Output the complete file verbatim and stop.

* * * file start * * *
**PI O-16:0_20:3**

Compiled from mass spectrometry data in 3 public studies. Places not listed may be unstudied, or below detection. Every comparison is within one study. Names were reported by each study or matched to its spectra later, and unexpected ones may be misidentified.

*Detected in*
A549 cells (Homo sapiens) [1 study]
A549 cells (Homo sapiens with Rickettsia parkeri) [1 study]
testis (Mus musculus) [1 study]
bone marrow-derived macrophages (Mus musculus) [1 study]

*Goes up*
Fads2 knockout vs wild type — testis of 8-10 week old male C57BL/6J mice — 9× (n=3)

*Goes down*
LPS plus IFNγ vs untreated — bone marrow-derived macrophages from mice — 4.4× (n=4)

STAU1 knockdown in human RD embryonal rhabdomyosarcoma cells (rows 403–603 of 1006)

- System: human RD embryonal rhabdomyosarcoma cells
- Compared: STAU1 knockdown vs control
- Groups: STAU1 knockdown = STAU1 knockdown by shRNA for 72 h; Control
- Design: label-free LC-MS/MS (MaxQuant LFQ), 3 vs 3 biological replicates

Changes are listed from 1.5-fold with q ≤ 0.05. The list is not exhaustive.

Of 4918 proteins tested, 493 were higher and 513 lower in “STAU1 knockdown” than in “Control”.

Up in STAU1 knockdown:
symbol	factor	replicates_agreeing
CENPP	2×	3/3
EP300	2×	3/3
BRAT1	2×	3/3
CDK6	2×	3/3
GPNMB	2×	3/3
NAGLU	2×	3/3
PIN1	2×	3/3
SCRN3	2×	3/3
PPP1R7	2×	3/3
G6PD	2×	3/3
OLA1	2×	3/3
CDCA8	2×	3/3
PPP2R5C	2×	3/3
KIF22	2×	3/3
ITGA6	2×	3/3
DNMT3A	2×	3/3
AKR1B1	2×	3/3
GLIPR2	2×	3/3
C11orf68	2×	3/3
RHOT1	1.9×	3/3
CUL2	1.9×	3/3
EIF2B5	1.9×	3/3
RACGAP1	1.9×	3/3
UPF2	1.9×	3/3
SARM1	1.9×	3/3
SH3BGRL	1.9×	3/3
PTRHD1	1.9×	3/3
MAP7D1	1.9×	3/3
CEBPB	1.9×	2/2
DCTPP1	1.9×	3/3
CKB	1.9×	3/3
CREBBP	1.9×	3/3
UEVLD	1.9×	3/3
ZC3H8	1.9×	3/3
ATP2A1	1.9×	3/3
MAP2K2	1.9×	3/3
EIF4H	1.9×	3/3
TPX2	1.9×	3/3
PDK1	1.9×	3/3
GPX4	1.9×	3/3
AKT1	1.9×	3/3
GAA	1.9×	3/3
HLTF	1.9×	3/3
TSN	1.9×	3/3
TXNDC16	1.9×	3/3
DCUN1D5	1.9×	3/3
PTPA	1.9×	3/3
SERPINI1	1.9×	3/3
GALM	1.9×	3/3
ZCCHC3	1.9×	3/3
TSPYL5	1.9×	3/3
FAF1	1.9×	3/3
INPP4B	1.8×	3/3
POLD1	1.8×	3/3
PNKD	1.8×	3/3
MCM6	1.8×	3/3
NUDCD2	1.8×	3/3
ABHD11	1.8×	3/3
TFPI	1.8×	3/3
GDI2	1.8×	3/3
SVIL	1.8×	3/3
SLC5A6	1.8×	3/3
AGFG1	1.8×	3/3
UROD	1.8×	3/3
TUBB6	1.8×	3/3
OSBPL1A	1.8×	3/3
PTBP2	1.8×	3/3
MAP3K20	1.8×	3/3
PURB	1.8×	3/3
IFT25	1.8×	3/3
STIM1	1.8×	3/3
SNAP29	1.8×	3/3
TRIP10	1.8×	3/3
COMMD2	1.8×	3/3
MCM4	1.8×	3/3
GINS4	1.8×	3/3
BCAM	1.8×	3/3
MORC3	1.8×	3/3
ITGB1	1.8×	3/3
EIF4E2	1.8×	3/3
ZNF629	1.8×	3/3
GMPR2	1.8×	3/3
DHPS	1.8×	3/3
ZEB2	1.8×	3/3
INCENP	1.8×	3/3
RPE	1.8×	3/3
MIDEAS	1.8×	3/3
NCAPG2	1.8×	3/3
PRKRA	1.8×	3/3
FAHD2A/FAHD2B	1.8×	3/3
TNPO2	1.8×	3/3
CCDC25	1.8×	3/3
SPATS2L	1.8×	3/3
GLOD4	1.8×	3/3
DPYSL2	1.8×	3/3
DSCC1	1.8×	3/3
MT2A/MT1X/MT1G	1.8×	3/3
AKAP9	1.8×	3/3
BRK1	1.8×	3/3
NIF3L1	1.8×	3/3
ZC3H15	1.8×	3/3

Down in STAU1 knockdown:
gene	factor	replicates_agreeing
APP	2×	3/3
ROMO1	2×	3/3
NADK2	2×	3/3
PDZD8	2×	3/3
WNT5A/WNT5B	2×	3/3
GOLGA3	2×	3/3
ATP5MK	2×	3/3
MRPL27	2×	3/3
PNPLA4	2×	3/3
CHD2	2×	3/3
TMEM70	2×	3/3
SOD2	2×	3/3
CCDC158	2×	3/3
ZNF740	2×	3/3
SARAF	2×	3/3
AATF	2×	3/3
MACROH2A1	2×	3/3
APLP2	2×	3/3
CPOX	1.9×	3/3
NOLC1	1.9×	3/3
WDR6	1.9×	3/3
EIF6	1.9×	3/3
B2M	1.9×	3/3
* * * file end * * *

**PI O-16:0_20:3**

Compiled from mass spectrometry data in 3 public studies. Places not listed may be unstudied, or below detection. Every comparison is within one study. Names were reported by each study or matched to its spectra later, and unexpected ones may be misidentified.

*Detected in*
A549 cells (Homo sapiens) [1 study]
A549 cells (Homo sapiens with Rickettsia parkeri) [1 study]
testis (Mus musculus) [1 study]
bone marrow-derived macrophages (Mus musculus) [1 study]

*Goes up*
Fads2 knockout vs wild type — testis of 8-10 week old male C57BL/6J mice — 9× (n=3)

*Goes down*
LPS plus IFNγ vs untreated — bone marrow-derived macrophages from mice — 4.4× (n=4)

STAU1 knockdown in human RD embryonal rhabdomyosarcoma cells (rows 403–603 of 1006)

- System: human RD embryonal rhabdomyosarcoma cells
- Compared: STAU1 knockdown vs control
- Groups: STAU1 knockdown = STAU1 knockdown by shRNA for 72 h; Control
- Design: label-free LC-MS/MS (MaxQuant LFQ), 3 vs 3 biological replicates

Changes are listed from 1.5-fold with q ≤ 0.05. The list is not exhaustive.

Of 4918 proteins tested, 493 were higher and 513 lower in “STAU1 knockdown” than in “Control”.

Up in STAU1 knockdown:
symbol	factor	replicates_agreeing
CENPP	2×	3/3
EP300	2×	3/3
BRAT1	2×	3/3
CDK6	2×	3/3
GPNMB	2×	3/3
NAGLU	2×	3/3
PIN1	2×	3/3
SCRN3	2×	3/3
PPP1R7	2×	3/3
G6PD	2×	3/3
OLA1	2×	3/3
CDCA8	2×	3/3
PPP2R5C	2×	3/3
KIF22	2×	3/3
ITGA6	2×	3/3
DNMT3A	2×	3/3
AKR1B1	2×	3/3
GLIPR2	2×	3/3
C11orf68	2×	3/3
RHOT1	1.9×	3/3
CUL2	1.9×	3/3
EIF2B5	1.9×	3/3
RACGAP1	1.9×	3/3
UPF2	1.9×	3/3
SARM1	1.9×	3/3
SH3BGRL	1.9×	3/3
PTRHD1	1.9×	3/3
MAP7D1	1.9×	3/3
CEBPB	1.9×	2/2
DCTPP1	1.9×	3/3
CKB	1.9×	3/3
CREBBP	1.9×	3/3
UEVLD	1.9×	3/3
ZC3H8	1.9×	3/3
ATP2A1	1.9×	3/3
MAP2K2	1.9×	3/3
EIF4H	1.9×	3/3
TPX2	1.9×	3/3
PDK1	1.9×	3/3
GPX4	1.9×	3/3
AKT1	1.9×	3/3
GAA	1.9×	3/3
HLTF	1.9×	3/3
TSN	1.9×	3/3
TXNDC16	1.9×	3/3
DCUN1D5	1.9×	3/3
PTPA	1.9×	3/3
SERPINI1	1.9×	3/3
GALM	1.9×	3/3
ZCCHC3	1.9×	3/3
TSPYL5	1.9×	3/3
FAF1	1.9×	3/3
INPP4B	1.8×	3/3
POLD1	1.8×	3/3
PNKD	1.8×	3/3
MCM6	1.8×	3/3
NUDCD2	1.8×	3/3
ABHD11	1.8×	3/3
TFPI	1.8×	3/3
GDI2	1.8×	3/3
SVIL	1.8×	3/3
SLC5A6	1.8×	3/3
AGFG1	1.8×	3/3
UROD	1.8×	3/3
TUBB6	1.8×	3/3
OSBPL1A	1.8×	3/3
PTBP2	1.8×	3/3
MAP3K20	1.8×	3/3
PURB	1.8×	3/3
IFT25	1.8×	3/3
STIM1	1.8×	3/3
SNAP29	1.8×	3/3
TRIP10	1.8×	3/3
COMMD2	1.8×	3/3
MCM4	1.8×	3/3
GINS4	1.8×	3/3
BCAM	1.8×	3/3
MORC3	1.8×	3/3
ITGB1	1.8×	3/3
EIF4E2	1.8×	3/3
ZNF629	1.8×	3/3
GMPR2	1.8×	3/3
DHPS	1.8×	3/3
ZEB2	1.8×	3/3
INCENP	1.8×	3/3
RPE	1.8×	3/3
MIDEAS	1.8×	3/3
NCAPG2	1.8×	3/3
PRKRA	1.8×	3/3
FAHD2A/FAHD2B	1.8×	3/3
TNPO2	1.8×	3/3
CCDC25	1.8×	3/3
SPATS2L	1.8×	3/3
GLOD4	1.8×	3/3
DPYSL2	1.8×	3/3
DSCC1	1.8×	3/3
MT2A/MT1X/MT1G	1.8×	3/3
AKAP9	1.8×	3/3
BRK1	1.8×	3/3
NIF3L1	1.8×	3/3
ZC3H15	1.8×	3/3

Down in STAU1 knockdown:
gene	factor	replicates_agreeing
APP	2×	3/3
ROMO1	2×	3/3
NADK2	2×	3/3
PDZD8	2×	3/3
WNT5A/WNT5B	2×	3/3
GOLGA3	2×	3/3
ATP5MK	2×	3/3
MRPL27	2×	3/3
PNPLA4	2×	3/3
CHD2	2×	3/3
TMEM70	2×	3/3
SOD2	2×	3/3
CCDC158	2×	3/3
ZNF740	2×	3/3
SARAF	2×	3/3
AATF	2×	3/3
MACROH2A1	2×	3/3
APLP2	2×	3/3
CPOX	1.9×	3/3
NOLC1	1.9×	3/3
WDR6	1.9×	3/3
EIF6	1.9×	3/3
B2M	1.9×	3/3